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Grisham, John. THE APPEAL - Century 2008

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The Appeal by John Grisham. 2008 - Century. For sale is a first edition, first printing. fine used hardback book in a fine dust jacket.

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Grisham, John.  THE APPEAL  -  Century 2008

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The Book 'The Appeal' In Detail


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For sale is a fine hardback copy of the novel, The Appeal by John Grisham, published in 2008 by Century.

Edition Details

Title The Appeal
Author John Grisham
Publisher Century
Edition First UK edition, first printing
Copyright Year 2008
ISBN 1844138232
Cover Price 18.99
No. Pages 368
Dimensions 24 cm x 16 cm
Weight (kg) 0.65

The book is a first edition, first printing as evidenced by a full numberline on the copyright page.

The book has black boards and gold lettering. The boards have no knocks or signs of wear. Internally there are no marks or inscriptions. The pages are clean and white, have no tears or creases, and the binding is tight and square.

The fine dust jacket is complete showing the original cover price of £18.99.

Overall a fine copy of a novel by a popular author.

The book is not an ex library book, it has no remainder marks or publisher's stamps.


Further Information

About the Author

Bio

Author Picture

John Grisham

Long before his name became synonymous with the modern legal thriller, he was working 60-70 hours a week at a small Southaven, Mississippi law practice, squeezing in time before going to the office and during courtroom recesses to work on his hobby -- writing his first novel.

Since first publishing A Time to Kill in 1988, Grisham has written one novel a year and all of them have become bestsellers, leading Publishers Weekly to declare him "the bestselling novelist of the 90s'

Grisham lives with his wife Renee and their two children Ty and Shea. The family splits their time between their Victorian home on a farm in Mississippi and a plantation near Charlottesville, VA.



Synopsis of this title

In a crowded courtroom in Mississippi, a jury returns a shocking verdict against a chemical company accused of dumping toxic waste into a small town's water supply, causing the worst 'cancer cluster' in history. The company appeals to the Mississippi Supreme Court, whose nine justices will one day either approve the verdict or reverse it. Who are the nine? How will they vote? Can one be replaced before the case is ultimately decided? The chemical company is owned by a Wall Street predator named Carl Trudeau, and Mr. Trudeau is convinced the Court is not friendly enough. With judicial elections looming, he decides to try to purchase himself a seat on the Court. The cost is a few million dollars, a drop in the bucket for a billionaire like Mr. Trudeau. Through an intricate web of conspiracy and deceit, his political operatives recruit a young, unsuspecting candidate. They finance him, manipulate him, market him, and mould him into a potential Supreme Court justice; their Supreme Court justice.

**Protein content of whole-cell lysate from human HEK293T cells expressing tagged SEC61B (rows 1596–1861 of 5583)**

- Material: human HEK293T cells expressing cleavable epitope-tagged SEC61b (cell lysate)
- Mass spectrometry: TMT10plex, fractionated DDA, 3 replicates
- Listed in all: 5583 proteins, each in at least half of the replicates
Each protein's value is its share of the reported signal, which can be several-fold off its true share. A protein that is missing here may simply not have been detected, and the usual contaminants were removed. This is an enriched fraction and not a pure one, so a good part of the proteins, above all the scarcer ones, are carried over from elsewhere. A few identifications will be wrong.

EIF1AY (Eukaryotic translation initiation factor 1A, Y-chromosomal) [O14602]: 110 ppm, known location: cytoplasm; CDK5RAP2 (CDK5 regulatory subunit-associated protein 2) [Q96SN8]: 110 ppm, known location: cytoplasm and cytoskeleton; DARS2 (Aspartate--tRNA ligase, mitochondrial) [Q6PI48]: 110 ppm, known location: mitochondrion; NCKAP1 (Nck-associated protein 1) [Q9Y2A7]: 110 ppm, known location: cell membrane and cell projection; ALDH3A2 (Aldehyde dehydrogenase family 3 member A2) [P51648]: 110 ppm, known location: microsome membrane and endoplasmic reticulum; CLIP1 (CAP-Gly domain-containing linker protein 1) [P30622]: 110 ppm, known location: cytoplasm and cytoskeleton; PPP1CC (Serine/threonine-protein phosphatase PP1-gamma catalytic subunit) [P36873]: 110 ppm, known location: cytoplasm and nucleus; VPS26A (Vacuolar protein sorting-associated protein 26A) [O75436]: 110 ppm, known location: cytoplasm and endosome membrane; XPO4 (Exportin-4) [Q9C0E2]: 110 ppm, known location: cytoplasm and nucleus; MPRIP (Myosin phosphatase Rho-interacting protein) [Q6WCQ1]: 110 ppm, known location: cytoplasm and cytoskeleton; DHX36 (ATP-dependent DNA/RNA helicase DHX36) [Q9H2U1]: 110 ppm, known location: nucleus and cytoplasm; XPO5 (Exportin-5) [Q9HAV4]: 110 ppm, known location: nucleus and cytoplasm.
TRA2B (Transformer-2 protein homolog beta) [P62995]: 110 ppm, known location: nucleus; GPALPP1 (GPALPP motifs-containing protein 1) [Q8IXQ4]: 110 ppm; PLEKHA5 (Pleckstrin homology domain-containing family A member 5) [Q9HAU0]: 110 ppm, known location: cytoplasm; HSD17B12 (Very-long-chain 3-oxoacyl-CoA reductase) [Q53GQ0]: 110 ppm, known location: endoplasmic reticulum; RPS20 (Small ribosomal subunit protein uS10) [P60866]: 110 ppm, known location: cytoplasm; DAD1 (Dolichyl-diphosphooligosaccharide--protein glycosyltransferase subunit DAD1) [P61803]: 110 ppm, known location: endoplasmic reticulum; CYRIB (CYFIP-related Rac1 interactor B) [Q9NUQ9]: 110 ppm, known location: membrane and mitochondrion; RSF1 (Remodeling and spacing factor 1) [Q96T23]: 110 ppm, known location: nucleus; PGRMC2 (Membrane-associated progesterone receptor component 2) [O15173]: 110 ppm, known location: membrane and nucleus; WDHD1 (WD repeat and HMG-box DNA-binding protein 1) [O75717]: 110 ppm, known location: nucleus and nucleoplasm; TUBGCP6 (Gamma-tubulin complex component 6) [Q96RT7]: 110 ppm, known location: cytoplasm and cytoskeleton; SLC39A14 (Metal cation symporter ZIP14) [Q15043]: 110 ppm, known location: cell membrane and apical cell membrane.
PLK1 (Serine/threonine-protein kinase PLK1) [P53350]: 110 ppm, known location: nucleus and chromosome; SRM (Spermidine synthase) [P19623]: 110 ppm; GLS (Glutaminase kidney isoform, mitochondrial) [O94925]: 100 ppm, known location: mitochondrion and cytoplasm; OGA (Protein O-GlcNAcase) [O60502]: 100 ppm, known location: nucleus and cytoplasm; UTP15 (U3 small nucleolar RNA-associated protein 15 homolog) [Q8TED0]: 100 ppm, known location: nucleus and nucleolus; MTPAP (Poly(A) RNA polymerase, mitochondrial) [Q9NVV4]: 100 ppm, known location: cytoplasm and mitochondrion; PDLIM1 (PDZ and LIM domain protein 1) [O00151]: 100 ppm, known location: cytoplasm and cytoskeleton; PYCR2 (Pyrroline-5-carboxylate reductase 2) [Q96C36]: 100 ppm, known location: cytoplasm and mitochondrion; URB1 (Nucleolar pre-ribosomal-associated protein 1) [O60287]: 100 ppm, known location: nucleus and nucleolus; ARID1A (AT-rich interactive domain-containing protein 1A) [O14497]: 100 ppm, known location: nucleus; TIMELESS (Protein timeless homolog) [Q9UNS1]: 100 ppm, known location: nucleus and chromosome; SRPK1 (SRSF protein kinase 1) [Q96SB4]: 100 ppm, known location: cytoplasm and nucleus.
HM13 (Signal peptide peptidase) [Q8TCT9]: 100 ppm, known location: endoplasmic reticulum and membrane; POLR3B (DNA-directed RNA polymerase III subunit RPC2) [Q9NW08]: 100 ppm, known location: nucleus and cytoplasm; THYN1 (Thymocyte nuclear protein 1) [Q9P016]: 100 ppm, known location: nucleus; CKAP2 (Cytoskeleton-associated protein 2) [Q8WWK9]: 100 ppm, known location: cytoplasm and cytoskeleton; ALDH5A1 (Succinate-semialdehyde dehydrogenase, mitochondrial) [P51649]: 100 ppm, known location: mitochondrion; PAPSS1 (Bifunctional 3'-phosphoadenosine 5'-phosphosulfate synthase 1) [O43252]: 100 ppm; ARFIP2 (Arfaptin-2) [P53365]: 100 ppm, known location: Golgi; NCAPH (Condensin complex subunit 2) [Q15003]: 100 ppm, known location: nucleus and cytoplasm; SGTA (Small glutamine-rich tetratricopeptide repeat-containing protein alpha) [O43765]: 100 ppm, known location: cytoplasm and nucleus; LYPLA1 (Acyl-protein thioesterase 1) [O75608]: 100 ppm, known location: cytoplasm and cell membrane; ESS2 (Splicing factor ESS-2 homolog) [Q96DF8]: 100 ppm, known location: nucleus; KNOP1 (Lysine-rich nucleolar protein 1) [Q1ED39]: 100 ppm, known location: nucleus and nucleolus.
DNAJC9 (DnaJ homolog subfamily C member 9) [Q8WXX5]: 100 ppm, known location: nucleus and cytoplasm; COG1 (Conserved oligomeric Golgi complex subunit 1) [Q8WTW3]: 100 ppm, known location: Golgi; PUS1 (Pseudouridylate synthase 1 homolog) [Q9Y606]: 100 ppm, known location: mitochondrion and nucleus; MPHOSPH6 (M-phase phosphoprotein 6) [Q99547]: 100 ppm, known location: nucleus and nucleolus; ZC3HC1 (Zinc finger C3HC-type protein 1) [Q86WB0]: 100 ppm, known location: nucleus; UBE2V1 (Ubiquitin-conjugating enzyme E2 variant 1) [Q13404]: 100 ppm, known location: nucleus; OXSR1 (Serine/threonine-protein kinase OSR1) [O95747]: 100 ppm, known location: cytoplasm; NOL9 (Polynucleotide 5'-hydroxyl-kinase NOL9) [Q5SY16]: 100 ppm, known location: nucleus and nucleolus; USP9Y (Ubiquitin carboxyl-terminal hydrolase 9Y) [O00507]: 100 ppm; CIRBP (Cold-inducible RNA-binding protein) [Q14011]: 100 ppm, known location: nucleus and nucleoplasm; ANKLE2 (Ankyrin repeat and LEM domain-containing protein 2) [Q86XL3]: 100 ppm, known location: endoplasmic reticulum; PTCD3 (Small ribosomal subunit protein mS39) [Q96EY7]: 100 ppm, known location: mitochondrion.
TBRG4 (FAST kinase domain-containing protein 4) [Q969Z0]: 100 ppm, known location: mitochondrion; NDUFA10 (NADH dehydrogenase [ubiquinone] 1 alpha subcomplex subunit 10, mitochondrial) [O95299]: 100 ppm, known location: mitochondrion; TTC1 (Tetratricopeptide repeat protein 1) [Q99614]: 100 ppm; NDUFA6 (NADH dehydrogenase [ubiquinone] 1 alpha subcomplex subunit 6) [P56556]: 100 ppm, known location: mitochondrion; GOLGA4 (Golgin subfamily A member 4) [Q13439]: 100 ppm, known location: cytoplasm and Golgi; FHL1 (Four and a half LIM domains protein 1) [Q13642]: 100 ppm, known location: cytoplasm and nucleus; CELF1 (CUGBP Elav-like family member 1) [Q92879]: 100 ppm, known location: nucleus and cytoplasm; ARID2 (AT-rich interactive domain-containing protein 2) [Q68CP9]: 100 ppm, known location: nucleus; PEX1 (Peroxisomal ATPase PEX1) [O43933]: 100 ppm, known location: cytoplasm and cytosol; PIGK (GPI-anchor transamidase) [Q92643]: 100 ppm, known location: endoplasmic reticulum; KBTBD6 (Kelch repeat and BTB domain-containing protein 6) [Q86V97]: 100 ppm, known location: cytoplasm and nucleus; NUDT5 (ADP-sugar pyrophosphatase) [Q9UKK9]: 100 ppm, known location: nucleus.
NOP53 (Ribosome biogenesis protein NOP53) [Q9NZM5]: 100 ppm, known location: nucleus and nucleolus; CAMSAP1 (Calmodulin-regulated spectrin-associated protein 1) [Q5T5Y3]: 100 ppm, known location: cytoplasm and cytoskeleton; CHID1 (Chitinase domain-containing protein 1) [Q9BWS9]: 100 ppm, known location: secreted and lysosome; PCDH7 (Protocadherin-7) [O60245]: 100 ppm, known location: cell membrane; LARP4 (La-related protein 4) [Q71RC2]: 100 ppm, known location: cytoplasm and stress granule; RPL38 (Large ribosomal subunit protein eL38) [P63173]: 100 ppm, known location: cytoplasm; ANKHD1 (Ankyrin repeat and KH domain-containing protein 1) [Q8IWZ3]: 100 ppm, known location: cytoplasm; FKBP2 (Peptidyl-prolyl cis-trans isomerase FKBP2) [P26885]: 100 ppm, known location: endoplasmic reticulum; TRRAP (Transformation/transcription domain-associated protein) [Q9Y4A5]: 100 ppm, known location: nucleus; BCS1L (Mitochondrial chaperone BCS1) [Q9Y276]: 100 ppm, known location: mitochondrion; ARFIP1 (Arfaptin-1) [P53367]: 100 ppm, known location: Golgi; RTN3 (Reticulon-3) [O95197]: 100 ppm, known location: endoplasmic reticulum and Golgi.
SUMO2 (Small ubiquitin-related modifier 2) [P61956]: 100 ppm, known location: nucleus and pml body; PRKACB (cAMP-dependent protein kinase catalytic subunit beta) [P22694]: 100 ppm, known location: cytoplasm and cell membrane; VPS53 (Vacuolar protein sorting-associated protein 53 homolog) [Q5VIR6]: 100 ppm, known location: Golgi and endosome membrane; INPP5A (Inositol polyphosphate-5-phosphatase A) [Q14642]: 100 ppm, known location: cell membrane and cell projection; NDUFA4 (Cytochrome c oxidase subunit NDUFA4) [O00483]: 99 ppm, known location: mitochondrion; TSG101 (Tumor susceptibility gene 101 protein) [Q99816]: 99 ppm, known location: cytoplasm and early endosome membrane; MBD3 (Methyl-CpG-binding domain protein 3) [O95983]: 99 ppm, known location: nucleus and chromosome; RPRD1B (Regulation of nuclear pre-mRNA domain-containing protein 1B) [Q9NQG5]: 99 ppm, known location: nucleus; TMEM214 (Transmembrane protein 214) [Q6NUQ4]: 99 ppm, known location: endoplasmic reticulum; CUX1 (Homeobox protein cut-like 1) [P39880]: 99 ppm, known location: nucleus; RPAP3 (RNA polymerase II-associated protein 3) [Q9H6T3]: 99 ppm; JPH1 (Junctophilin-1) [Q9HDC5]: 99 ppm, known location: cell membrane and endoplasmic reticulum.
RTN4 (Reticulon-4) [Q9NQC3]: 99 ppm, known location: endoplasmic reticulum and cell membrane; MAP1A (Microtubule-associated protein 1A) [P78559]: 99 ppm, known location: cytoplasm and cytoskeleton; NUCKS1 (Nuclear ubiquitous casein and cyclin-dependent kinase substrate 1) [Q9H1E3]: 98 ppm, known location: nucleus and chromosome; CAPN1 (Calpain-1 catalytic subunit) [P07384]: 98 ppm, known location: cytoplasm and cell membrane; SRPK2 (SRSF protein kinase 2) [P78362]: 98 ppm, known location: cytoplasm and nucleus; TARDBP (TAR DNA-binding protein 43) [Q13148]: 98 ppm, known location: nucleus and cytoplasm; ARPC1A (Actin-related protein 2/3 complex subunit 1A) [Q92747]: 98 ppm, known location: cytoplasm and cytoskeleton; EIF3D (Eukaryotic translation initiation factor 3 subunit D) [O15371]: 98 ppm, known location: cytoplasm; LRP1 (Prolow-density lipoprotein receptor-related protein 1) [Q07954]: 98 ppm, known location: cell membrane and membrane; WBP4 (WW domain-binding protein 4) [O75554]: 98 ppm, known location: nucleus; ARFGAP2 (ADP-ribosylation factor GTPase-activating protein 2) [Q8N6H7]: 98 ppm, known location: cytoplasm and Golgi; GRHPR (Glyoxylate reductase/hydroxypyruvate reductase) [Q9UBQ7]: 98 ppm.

"The Appeal" is a powerful, timely, and shocking story of political and legal intrigue, a story that will leave readers unable to think about the electoral process or judicial system in quite the same way ever again.

Reviews of this title

quotes

Amazon
John Grisham is now an institution -- a writer whose bestselling status is assured, So assured, in fact, that expectations for each new book are as high as can be imagined. Does The Appeal make the grade? And will it appeal to Grisham admirers -- or disappoint them?

The stakes in the novel’s plot are high: corporate crime on the largest scale. The duo of lawyers at the centre of the narrative are Mary and Wes Grace, who succeed in a multimillion dollar case against a chemical company, who have polluted a town with dumped toxic waste. A slew of agonising deaths have followed this, but lawyers for the chemical company appeal, and a variety of legal shenanigans are employed -- and it is certainly not clear which way the scales of justice will be finally balanced.

As ever with Grisham, the mechanics of plotting are key, and the characterisation is functional rather than detailed. But it is (as always) more than capable of keeping the reader totally engaged. Given John Grisham's much-publicised conversion to born-again Christianity, it's intriguing to note here the implicit criticism of the moral majority’s religious values, but that is hardly central to the enterprise. What counts is the storytelling, and while the writing is as straightforward and uncomplicated as ever, few readers will put down The Appeal once they have allowed it to exert its grip on upon them.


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